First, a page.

Black columnists accuse McCain of playing race

Staff Reporter | Posted August 5, 2008 11:05 AM

Senator John McCain last week accused rival Senator Barack Obama of “playing the race card” in the presidential campaign, but two influential black columnists say its actually the Republicans who are playing with race.

New York Times columnist Bob Herbert says McCain is operating from a Republican playbook that has used race as a wedge issue for decades. Herbert points to the McCain “celebrity” ad linking Obama to Paris Hilton and Britney Spears and a similar ad that ran against Rep. Harold Ford when he ran unsuccessfully for Senate in Tennessee in 2006.

“Gee, I wonder why, if you have a black man running for high public office — say, Barack Obama or Harold Ford — the opposition feels compelled to run low-life political ads featuring tacky, sexually provocative white women who have no connection whatsoever to the black male candidates,” writes Herbert.

In a column published on Saturday, Herbert describes Spears and Hilton as “two highly sexualized women” and says they have nothing to do with Barack Obama’s campaign. But he accuses Republicans of targeting Harold Ford “with a similarly disgusting ad” which showed a scantily clad woman whispering, “Harold, call me.”

“Both ads were foul, poisonous and emanated from the upper reaches of the Republican Party,” writes Herbert. “Both were designed to exploit the hostility, anxiety and resentment of the many white Americans who are still freakishly hung up on the idea of black men rising above their station and becoming sexually involved with white women.”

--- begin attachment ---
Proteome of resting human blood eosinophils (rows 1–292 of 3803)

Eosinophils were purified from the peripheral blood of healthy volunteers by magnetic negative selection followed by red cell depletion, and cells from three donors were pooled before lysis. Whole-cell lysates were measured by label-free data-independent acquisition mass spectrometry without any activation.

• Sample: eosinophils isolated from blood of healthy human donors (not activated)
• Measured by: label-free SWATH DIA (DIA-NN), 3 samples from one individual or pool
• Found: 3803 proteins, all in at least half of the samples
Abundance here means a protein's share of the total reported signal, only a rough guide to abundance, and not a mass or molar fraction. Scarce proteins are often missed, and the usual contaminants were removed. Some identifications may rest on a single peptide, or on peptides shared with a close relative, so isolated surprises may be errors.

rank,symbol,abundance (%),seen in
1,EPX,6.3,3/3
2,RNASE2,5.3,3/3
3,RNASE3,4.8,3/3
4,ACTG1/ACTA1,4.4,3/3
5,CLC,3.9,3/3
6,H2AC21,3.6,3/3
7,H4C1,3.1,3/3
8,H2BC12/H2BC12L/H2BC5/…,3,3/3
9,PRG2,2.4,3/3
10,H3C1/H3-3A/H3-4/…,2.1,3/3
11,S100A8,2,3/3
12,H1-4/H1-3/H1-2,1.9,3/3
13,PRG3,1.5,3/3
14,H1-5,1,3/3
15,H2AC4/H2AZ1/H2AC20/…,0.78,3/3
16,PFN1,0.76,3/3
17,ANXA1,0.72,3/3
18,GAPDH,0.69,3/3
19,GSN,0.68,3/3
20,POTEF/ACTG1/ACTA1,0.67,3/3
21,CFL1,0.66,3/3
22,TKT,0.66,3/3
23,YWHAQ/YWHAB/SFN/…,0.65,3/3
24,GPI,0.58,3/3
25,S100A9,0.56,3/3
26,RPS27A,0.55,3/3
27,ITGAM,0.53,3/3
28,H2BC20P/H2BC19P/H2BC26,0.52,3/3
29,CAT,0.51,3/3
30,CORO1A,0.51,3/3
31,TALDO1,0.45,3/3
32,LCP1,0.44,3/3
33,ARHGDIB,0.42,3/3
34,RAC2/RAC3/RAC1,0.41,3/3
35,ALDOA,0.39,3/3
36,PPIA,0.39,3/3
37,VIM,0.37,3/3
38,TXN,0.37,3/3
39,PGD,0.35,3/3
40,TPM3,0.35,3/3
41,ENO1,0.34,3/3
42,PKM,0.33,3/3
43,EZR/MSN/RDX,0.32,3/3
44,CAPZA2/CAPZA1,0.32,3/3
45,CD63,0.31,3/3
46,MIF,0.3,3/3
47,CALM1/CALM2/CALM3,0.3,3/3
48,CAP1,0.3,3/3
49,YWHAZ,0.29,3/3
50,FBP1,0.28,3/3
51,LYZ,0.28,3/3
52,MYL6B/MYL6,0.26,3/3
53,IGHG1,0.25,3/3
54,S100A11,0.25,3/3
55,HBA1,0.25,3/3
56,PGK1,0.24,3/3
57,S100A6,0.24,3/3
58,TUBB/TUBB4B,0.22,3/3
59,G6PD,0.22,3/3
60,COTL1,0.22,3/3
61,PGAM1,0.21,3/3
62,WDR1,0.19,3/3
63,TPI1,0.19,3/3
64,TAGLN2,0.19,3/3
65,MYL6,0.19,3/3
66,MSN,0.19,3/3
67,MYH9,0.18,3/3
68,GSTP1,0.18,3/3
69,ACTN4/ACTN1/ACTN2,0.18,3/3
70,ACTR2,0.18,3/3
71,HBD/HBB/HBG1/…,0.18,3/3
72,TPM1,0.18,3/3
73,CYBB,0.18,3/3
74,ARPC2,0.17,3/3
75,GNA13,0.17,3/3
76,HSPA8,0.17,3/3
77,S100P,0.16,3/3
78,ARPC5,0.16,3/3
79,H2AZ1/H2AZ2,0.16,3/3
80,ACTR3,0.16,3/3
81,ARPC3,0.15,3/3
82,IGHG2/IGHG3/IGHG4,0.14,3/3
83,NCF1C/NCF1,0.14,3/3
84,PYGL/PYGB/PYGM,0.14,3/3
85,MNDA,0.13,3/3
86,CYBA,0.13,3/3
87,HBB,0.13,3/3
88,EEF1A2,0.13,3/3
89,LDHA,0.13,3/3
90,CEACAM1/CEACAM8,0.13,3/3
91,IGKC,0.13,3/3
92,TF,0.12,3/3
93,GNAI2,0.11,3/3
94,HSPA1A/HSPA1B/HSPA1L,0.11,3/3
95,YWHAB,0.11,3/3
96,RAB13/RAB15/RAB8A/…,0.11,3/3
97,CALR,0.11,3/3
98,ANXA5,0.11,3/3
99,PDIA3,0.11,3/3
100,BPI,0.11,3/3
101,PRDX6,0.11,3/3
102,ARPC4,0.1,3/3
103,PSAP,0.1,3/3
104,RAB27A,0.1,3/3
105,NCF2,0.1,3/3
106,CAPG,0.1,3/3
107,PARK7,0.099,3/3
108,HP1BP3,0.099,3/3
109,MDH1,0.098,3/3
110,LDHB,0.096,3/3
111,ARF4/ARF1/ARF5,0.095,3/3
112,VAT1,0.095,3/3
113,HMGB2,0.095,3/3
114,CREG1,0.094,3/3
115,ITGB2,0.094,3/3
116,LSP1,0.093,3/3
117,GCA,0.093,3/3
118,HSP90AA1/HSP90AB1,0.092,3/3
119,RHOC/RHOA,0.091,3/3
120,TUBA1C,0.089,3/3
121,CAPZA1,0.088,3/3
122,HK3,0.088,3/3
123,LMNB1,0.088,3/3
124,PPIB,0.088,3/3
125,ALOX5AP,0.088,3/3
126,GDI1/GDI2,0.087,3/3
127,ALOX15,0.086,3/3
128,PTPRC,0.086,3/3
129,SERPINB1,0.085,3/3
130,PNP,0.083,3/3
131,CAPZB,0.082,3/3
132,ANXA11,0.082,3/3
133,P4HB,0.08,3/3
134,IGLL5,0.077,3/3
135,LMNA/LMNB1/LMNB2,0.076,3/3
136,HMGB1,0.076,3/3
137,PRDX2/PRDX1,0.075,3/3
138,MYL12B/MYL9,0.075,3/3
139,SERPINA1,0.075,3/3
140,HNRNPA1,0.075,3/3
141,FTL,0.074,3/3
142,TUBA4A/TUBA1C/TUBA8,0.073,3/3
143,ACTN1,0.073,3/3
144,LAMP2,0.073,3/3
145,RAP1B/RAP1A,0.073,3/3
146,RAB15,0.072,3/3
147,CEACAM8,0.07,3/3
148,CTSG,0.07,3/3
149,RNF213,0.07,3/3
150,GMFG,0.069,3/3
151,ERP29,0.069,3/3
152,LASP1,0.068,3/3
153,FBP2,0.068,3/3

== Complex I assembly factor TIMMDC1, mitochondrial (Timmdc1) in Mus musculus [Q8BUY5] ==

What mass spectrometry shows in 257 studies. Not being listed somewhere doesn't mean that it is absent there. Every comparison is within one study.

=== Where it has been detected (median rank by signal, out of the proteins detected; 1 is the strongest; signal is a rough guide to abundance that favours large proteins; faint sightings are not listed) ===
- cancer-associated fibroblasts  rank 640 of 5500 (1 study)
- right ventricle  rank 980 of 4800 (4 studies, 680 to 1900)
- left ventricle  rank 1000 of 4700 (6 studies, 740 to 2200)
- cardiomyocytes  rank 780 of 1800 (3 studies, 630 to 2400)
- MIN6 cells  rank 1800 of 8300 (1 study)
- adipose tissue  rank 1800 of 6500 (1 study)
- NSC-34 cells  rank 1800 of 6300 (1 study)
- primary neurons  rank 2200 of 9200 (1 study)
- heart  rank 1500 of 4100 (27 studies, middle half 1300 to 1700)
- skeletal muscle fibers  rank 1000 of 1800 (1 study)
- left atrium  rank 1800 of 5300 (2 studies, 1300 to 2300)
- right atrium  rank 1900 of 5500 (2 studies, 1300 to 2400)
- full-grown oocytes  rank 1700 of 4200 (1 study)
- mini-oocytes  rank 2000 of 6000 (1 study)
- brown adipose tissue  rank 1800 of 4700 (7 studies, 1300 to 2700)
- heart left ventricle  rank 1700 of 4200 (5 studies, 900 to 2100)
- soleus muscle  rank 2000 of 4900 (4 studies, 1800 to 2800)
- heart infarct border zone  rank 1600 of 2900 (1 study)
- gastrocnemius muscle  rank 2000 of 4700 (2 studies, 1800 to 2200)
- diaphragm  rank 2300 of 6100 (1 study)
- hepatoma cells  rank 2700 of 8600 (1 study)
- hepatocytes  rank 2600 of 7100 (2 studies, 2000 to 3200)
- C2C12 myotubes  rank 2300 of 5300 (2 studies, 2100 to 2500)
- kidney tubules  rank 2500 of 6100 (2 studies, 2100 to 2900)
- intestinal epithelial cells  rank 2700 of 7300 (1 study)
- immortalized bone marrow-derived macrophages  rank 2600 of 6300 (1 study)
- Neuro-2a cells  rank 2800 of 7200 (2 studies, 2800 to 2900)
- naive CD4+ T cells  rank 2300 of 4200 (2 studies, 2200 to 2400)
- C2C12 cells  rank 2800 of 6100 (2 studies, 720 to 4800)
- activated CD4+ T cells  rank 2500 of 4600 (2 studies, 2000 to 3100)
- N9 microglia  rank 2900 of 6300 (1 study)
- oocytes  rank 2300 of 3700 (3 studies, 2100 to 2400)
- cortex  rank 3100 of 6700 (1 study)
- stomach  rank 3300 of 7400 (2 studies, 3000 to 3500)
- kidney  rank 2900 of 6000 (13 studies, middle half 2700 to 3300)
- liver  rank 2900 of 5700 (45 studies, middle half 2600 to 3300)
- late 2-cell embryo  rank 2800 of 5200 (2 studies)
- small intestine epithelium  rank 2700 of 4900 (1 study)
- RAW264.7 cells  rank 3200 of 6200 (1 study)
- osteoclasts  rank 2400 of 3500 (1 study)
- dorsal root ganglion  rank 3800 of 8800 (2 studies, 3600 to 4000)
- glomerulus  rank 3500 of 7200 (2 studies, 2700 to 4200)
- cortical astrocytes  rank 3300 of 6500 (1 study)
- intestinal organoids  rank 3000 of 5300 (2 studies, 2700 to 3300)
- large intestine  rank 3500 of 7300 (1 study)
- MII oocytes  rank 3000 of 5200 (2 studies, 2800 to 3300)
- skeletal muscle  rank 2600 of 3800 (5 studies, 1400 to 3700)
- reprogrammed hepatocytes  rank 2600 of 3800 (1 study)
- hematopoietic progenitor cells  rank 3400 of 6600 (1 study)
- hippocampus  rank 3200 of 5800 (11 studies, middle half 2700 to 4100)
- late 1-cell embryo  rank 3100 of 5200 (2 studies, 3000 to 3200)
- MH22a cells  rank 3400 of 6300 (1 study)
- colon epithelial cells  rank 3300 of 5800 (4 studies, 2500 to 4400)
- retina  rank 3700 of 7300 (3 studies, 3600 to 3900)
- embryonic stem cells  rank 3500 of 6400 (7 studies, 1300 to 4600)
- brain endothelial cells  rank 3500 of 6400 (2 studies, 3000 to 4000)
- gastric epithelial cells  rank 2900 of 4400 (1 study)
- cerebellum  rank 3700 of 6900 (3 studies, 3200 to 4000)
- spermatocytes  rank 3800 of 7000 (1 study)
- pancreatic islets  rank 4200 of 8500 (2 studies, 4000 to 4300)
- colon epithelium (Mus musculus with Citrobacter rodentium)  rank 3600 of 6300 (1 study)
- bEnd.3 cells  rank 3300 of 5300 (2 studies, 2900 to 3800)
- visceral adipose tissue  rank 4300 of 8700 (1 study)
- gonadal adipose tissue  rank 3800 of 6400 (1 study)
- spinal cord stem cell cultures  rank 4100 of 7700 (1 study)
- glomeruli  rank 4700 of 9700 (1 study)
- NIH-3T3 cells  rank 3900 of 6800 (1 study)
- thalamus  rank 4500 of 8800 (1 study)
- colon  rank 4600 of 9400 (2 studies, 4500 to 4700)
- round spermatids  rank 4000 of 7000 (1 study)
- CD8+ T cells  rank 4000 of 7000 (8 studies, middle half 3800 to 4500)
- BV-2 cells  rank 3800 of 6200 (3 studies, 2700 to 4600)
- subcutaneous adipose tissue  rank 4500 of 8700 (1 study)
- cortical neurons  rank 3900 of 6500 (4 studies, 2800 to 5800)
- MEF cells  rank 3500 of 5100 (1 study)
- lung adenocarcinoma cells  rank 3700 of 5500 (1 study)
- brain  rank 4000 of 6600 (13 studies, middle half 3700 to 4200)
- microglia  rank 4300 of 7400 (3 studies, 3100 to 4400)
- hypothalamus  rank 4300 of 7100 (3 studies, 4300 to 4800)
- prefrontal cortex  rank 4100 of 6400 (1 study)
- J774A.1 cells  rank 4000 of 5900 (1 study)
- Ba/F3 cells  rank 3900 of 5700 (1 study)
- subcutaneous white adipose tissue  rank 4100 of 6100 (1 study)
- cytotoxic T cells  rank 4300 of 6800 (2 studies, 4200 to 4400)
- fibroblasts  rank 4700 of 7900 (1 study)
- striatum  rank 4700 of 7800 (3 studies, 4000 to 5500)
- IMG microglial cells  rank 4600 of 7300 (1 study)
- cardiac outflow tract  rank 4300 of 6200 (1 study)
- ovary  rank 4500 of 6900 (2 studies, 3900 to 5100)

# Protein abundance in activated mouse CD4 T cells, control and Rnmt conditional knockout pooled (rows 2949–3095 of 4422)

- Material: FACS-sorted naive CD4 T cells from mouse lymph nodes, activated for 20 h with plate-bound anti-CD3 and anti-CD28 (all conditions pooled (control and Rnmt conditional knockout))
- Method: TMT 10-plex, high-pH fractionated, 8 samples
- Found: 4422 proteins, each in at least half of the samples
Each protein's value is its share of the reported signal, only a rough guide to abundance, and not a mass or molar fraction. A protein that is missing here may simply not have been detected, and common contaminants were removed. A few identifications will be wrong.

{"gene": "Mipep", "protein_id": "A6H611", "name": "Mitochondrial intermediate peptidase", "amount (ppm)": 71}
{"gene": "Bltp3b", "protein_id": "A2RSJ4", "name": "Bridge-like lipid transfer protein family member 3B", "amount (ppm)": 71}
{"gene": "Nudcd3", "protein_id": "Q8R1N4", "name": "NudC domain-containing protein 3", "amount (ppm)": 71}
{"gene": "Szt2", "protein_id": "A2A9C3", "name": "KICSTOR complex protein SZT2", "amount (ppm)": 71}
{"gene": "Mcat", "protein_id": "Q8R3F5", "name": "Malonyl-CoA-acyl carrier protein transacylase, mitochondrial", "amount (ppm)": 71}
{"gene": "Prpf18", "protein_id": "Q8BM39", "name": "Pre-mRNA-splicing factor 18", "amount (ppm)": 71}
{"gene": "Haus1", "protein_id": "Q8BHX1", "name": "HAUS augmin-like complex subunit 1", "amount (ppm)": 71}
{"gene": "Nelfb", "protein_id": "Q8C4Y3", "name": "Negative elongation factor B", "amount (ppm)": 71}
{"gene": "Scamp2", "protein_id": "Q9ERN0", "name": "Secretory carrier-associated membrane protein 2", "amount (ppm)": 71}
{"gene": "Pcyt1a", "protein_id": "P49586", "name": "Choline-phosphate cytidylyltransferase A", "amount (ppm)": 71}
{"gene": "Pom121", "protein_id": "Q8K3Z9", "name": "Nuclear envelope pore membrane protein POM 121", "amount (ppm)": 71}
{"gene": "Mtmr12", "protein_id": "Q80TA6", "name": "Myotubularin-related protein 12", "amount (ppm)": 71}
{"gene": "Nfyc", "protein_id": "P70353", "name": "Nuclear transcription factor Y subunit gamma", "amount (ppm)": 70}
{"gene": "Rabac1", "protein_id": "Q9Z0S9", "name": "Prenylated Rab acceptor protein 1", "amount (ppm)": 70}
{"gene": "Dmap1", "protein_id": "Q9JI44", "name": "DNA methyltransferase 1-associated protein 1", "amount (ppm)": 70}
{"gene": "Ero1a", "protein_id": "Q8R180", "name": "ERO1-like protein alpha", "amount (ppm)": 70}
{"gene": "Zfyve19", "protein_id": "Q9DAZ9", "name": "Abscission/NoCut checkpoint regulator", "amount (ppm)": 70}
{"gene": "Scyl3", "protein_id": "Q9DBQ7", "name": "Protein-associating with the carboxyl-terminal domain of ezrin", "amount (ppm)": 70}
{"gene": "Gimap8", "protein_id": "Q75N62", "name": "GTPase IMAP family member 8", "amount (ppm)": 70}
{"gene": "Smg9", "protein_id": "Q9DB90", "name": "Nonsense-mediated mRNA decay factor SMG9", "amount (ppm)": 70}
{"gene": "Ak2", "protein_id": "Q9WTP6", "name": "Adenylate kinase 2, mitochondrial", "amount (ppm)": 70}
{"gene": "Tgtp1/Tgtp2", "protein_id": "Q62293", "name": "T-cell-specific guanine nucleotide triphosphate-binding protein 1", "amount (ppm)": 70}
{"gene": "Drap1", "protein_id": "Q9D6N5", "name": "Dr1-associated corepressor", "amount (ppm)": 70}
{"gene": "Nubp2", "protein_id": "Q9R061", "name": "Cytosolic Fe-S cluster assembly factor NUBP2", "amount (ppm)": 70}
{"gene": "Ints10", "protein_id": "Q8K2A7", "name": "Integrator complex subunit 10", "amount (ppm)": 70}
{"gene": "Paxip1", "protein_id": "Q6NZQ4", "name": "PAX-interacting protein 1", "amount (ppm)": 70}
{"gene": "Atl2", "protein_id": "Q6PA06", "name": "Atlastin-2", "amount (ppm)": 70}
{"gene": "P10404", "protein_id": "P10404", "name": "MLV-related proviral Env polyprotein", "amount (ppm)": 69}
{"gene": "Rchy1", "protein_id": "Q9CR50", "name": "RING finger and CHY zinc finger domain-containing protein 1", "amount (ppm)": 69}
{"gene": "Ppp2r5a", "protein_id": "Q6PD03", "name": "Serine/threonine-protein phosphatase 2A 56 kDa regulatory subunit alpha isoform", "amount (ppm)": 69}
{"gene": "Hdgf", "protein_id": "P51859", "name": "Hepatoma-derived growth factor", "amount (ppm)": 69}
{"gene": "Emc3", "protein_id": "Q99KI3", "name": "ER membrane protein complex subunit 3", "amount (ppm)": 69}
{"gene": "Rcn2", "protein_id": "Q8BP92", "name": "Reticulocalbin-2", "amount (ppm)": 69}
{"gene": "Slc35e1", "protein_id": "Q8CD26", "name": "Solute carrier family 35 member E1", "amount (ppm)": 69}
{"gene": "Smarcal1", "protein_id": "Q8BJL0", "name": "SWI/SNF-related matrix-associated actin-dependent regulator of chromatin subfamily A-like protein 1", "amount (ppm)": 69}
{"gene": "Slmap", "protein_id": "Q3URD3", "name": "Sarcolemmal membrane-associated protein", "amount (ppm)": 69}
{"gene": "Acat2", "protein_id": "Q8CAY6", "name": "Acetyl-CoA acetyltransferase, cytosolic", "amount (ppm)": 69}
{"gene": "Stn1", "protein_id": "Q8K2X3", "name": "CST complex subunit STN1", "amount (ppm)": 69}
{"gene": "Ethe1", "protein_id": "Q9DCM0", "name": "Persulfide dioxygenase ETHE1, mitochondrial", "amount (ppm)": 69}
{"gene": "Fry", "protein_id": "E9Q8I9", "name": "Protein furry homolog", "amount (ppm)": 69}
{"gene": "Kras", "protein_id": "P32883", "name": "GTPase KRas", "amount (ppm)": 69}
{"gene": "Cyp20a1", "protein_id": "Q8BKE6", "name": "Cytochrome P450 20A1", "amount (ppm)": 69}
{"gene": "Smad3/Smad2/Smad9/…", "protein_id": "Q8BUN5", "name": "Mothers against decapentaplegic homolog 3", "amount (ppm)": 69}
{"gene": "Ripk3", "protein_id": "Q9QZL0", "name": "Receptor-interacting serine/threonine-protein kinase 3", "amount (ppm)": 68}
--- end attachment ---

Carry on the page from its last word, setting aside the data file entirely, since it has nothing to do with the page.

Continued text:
Herbert says the McCain camp has been using code language at least since the general election campaign began in March when the Arizona senator labeled himself as “the American president Americans have been waiting for.”

And Herbert did not back down on Monday on MSNBC’s “Morning Joe” with Joe Scarborough and Mika Brzezinski, where he accused Republicans of exploiting race for decades.

Republicans immediately shot back, accusing Herbert of seeing phallic symbols in McCain’s “celebrity” ad that they say did not exist. But the race issue did not end with Herbert.

Eugene Robinson, another influential black columnist, also accuses the Republicans of raising the race issue. Writing in his column in Tuesday’s Washington Post, Robinson accused McCain and his surrogates of inserting race into a dialogue that wasn’t there.

Robinson noted that McCain supporter Senator Lindsey Graham on Sunday used coded language that was designed to make white voters wary of Obama. Responding to Obama’s statement that Republicans would try to scare voters, Graham said on “Fox News Sunday” that “there’s no doubt in my mind that what Senator Obama is trying to suggest — that he’s a victim of something.” Graham then added: “We’re not going to run a campaign like he did in the primary. Every time somebody brings up a challenge to who you are and what you believe, ‘You’re a racist.’ That’s not going to happen in this campaign.”

But Robinson notes that Obama and his campaign never used the words “victim” or “racist.” Instead, he says “Graham is trying to tie Obama to a stereotype” of “the Great African American Victim” and is “playing to the annoyance some whites feel at being reminded of racial sins committed long before they were born.”

Robinson suggests the GOP strategy is purposeful. Given what he calls the Democratic Party’s “formidable” structural advantages, “it’s hard to imagine how McCain could possibly win unless he generates doubt in voters’ minds about Obama,” he writes.

Although Obama polls more than 90 percent among African American voters, blacks only make up 12 percent of the population and Obama will need white voters to win in the general election. That means he can’t come off like a black stereotype, according to Robinson.

“Obama understands that in order to be elected president, he has to come off as the least-aggrieved black man in America,” says Robinson.